Synopsis of Press Dispatches.
Steps Toward Specie Pay
ment Leveling our Cur
rency. The Cheap Transportation
The Coal Miner's Strike
Telegraphic Lies about
Speaker Kerr has no Inten
tion of Resigning.
Belknap Indicted by the
Miss Sweet's Story A few
who Deserve a Term in
A New York dispatch of the 9fch
says: The total amount of subsidiary
sliver disbursed here since April 20ili,
is $13,515,000. The premium, howev
er, has not entirejy disappeared, it is
to-day bringing a half to one per cent,
which is paid by brokers, who find a
profit in shipping the newborns to S-m
Francisco, where there is a scarcity.
The new silver coin wcrfch about 95
cents in gold, can be obtained here at
par in greenbacks, or 88 3-4 gold. It
is said that 50,000 were so shipped
yesterday. The Post says it is unfor
tunate that the tendency of the first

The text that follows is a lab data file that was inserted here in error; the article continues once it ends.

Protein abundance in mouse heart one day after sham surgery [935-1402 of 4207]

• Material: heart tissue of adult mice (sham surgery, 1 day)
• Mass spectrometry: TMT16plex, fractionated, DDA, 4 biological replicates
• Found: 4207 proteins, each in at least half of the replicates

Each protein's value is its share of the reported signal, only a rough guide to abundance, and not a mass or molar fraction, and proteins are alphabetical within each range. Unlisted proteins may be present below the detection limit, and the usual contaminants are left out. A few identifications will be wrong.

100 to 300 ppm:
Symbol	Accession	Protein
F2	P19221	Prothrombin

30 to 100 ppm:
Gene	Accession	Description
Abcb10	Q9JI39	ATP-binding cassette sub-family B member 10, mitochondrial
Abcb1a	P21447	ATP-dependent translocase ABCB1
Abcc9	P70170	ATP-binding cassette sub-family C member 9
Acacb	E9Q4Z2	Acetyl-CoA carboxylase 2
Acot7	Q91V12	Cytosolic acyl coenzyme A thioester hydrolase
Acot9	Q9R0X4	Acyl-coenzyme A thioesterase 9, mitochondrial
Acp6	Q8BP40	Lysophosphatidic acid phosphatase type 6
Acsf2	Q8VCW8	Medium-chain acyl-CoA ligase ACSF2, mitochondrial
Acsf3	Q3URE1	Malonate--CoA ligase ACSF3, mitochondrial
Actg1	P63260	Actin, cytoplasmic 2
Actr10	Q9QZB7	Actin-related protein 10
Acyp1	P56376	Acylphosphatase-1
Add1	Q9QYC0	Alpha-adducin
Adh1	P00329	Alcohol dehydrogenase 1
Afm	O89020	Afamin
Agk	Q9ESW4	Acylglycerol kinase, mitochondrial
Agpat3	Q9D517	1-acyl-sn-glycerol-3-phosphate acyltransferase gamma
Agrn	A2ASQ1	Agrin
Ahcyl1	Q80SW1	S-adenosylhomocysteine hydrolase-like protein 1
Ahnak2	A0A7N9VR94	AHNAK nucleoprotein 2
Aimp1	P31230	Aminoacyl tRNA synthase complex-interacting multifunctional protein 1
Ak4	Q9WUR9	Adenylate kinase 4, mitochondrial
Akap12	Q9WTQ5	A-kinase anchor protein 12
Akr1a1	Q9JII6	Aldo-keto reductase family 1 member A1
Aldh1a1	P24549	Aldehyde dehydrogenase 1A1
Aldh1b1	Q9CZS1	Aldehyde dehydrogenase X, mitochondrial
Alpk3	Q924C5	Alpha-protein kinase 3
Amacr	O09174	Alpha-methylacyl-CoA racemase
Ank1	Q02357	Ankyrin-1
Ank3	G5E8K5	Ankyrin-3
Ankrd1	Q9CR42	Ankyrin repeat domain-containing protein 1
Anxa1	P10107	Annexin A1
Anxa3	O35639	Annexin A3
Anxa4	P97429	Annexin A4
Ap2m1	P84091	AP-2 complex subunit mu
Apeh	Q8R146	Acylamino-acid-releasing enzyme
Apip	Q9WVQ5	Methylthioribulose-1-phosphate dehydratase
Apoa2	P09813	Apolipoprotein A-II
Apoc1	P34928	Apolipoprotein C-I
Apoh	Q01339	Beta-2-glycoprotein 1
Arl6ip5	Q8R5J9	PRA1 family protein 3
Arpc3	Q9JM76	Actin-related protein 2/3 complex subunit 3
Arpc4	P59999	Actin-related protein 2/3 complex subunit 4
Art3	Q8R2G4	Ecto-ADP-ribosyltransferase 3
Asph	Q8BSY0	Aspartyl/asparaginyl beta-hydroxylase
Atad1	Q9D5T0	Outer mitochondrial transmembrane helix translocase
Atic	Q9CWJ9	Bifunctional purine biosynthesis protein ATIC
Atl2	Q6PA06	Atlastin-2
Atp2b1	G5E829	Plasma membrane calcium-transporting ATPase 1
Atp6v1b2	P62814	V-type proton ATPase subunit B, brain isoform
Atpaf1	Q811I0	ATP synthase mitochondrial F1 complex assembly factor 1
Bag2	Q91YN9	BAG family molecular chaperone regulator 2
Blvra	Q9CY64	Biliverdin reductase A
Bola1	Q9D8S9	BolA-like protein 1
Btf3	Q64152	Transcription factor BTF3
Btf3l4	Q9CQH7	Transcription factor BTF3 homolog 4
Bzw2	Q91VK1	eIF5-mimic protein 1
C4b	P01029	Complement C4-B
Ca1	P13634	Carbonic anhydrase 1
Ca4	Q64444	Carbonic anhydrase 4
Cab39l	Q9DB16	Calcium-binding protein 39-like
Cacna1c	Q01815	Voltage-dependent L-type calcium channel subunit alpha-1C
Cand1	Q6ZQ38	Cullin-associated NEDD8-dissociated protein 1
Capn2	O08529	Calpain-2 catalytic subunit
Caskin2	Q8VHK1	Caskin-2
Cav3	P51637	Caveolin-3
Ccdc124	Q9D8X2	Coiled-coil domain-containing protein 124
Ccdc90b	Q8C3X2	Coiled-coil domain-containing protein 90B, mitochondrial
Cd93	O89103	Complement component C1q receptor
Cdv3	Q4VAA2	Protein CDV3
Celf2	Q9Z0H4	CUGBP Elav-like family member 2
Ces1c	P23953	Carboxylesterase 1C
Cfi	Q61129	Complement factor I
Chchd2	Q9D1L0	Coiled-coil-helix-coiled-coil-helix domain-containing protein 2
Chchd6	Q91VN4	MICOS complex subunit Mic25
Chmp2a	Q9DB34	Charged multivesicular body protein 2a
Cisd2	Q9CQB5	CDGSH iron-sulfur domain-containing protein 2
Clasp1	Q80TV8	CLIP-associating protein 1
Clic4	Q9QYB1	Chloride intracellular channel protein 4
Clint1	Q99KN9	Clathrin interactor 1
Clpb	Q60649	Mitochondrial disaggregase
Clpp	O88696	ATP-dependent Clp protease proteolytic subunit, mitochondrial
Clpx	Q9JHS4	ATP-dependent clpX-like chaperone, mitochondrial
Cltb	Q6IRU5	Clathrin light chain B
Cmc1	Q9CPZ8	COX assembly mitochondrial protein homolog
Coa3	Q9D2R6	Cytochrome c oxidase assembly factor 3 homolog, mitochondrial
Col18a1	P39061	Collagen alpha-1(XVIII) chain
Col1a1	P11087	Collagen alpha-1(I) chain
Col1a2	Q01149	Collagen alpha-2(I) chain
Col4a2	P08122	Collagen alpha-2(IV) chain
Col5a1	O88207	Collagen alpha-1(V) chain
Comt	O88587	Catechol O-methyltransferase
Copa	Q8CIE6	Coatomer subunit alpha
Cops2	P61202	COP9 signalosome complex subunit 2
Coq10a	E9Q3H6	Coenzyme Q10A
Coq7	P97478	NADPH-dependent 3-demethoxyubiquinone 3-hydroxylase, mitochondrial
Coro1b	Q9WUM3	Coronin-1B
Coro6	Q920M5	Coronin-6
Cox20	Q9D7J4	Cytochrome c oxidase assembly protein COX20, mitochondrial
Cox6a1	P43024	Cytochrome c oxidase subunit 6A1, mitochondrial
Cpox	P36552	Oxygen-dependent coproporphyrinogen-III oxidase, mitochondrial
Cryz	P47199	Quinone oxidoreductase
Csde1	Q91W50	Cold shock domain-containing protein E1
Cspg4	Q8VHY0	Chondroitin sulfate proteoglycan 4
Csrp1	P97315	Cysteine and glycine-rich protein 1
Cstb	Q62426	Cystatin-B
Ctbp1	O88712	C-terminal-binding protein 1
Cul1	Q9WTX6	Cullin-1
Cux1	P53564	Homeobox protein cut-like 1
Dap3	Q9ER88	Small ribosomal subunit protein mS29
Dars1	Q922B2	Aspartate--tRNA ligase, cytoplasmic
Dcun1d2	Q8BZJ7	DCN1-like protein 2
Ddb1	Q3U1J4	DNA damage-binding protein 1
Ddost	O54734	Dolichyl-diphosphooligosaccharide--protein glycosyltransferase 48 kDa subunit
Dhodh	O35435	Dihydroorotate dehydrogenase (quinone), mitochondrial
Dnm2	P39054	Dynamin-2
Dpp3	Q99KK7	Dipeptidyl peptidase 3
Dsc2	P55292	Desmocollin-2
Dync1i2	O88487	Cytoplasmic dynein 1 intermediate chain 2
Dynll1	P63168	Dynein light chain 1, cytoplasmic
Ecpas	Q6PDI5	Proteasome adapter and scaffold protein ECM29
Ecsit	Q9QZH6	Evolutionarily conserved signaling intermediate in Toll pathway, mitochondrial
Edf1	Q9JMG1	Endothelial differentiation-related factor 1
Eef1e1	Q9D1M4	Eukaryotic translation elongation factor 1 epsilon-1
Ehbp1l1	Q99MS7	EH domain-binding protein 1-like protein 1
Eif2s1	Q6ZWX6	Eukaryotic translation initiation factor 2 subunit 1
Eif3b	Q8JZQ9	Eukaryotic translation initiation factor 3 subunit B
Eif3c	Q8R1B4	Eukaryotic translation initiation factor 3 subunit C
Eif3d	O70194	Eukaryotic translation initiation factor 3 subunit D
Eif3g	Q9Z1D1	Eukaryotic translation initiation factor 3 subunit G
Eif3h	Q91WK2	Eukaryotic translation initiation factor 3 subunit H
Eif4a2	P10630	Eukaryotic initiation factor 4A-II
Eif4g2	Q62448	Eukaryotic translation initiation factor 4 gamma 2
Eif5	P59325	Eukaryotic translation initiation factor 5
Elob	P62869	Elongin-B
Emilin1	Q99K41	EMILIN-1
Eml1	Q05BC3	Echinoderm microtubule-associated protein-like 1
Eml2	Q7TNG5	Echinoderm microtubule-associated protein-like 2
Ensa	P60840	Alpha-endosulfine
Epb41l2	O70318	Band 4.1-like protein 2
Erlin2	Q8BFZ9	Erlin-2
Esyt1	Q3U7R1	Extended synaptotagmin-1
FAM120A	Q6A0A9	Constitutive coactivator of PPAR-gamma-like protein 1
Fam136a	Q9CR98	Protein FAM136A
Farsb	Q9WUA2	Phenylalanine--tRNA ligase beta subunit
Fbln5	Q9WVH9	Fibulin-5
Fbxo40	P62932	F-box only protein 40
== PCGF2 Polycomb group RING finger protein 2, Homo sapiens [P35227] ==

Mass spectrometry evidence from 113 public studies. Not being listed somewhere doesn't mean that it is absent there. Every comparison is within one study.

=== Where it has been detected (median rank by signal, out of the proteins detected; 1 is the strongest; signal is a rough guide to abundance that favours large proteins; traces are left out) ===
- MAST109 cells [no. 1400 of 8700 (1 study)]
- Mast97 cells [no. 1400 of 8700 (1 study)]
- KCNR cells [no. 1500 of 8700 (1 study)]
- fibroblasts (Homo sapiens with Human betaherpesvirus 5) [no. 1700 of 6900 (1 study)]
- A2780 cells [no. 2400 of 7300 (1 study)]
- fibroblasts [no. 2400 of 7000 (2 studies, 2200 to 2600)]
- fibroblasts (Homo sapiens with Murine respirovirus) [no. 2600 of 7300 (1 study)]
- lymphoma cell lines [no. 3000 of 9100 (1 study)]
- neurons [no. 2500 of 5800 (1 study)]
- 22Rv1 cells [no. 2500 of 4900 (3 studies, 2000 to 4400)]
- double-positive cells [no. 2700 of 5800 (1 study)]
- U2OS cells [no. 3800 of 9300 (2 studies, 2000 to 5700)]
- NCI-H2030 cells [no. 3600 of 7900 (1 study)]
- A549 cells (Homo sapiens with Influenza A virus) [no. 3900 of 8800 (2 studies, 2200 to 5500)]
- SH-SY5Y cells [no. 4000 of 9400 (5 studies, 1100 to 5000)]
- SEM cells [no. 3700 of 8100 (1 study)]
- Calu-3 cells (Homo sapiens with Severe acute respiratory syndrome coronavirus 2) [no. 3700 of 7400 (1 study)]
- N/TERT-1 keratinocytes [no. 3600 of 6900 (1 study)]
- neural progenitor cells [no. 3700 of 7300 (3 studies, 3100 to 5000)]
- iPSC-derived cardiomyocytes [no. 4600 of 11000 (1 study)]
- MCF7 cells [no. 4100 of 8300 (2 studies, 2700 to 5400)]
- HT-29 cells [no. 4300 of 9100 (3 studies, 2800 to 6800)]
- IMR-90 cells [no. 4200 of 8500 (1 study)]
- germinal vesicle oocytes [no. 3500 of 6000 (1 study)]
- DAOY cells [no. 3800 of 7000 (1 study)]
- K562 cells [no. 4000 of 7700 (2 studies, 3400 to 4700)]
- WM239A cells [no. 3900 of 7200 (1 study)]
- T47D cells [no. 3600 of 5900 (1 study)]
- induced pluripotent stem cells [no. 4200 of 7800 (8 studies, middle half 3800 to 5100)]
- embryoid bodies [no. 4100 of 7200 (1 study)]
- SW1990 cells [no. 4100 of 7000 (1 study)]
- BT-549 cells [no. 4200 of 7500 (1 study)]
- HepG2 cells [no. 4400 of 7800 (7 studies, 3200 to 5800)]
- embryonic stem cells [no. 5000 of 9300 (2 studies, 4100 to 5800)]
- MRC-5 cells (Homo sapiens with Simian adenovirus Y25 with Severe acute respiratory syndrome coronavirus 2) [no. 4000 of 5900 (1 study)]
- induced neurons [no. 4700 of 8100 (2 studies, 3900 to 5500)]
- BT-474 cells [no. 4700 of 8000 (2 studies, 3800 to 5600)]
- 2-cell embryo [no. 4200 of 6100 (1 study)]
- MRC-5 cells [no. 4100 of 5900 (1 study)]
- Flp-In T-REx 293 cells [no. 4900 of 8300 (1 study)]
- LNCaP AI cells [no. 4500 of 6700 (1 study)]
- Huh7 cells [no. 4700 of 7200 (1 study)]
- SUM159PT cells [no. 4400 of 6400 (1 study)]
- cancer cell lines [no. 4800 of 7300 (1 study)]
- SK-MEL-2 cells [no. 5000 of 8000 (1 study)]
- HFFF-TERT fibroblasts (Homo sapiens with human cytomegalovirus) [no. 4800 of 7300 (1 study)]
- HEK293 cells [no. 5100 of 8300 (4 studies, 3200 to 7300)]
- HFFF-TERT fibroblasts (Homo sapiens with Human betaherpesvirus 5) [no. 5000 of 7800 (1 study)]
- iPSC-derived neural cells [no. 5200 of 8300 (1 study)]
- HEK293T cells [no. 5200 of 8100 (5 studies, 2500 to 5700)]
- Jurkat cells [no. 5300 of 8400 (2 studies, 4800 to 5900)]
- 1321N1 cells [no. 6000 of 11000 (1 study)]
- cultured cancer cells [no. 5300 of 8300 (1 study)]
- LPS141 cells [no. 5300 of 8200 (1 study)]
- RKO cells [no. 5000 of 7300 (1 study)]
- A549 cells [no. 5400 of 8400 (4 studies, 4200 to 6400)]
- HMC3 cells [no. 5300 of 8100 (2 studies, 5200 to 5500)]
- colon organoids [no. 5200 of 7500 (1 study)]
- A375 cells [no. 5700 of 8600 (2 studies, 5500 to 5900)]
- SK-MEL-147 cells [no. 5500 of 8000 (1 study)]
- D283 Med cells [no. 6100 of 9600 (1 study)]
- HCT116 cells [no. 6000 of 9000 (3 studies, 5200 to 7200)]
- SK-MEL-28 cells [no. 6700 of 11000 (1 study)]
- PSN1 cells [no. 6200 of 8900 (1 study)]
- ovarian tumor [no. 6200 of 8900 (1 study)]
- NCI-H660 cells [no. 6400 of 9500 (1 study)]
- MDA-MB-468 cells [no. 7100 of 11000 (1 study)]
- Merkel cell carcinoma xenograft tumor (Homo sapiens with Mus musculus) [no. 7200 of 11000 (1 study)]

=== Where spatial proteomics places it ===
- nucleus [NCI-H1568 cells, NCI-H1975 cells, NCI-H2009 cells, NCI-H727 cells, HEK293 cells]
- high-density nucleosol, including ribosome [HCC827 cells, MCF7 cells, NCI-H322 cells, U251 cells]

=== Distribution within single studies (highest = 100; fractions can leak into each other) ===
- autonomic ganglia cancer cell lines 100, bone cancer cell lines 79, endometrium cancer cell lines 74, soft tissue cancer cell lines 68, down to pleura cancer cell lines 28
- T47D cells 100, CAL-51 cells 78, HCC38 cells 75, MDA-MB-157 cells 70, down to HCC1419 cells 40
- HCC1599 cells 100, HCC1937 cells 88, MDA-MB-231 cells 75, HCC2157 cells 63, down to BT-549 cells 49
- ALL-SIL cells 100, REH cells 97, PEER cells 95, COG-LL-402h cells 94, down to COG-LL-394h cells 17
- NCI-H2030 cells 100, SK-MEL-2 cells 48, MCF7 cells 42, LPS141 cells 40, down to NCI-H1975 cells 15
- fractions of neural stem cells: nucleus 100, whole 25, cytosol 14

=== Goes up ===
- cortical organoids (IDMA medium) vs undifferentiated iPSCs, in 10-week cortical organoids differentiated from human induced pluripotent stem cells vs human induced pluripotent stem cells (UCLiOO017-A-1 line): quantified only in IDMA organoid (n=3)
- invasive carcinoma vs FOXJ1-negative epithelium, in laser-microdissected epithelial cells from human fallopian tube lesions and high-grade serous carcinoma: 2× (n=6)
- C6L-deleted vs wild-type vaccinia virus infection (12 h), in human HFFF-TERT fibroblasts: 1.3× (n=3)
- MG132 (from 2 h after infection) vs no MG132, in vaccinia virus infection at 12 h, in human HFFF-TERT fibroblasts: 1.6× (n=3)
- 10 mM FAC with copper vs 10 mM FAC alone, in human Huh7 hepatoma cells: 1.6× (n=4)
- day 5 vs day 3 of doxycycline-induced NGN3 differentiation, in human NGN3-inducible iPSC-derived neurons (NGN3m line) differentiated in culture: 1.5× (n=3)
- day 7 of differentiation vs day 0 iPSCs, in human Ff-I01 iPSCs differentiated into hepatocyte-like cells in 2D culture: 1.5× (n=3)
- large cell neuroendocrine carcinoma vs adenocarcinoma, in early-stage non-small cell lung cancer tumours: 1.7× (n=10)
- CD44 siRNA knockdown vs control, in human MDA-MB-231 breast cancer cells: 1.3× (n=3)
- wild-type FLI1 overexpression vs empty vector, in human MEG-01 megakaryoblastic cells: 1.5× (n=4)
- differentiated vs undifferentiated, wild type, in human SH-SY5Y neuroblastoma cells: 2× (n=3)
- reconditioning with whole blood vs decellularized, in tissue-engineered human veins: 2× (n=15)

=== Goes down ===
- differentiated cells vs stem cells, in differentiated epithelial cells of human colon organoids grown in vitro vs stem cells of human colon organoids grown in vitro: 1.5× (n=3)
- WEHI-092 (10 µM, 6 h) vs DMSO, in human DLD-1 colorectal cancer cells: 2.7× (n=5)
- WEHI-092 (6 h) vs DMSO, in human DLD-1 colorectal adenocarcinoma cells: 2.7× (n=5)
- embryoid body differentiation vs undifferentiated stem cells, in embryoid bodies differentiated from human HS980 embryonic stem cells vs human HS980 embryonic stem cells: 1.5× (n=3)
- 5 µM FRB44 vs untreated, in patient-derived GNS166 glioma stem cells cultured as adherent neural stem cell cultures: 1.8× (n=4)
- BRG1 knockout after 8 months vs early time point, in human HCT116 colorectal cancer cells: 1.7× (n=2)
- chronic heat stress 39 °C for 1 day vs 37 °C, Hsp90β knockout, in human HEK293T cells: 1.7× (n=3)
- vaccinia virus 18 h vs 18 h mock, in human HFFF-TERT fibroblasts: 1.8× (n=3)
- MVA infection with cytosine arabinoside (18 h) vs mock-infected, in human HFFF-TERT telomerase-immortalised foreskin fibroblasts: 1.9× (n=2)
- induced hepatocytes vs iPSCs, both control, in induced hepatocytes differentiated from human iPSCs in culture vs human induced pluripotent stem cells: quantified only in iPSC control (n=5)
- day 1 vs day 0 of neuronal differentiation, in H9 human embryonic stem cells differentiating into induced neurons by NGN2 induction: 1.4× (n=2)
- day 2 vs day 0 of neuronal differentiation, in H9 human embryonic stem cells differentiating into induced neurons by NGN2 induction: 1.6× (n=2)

step towards specie payment should be
to level down the currency of the only
section of the country that has main
tained specie payments throughout all
our currency troubles.
The Cheap Transportation As
sociation met in Clricago on the 9th,
B. F. Banker presiding. A commu
n cation from the Cincinnati cheap
transit board suggesting a joint me
morial to Congress praying for relief
from the excessive charges of the Un
ion Pacific and other Pacific railroads
was read and -referred to a committee
for action. The com mitt e on railway
transportation, F. B. Thurber, Chair
man, reported thnt the managers of
the trunk lines leading from Cliicao
have at last taken the position that
freight rates from the west to New
York, shall be as low as any other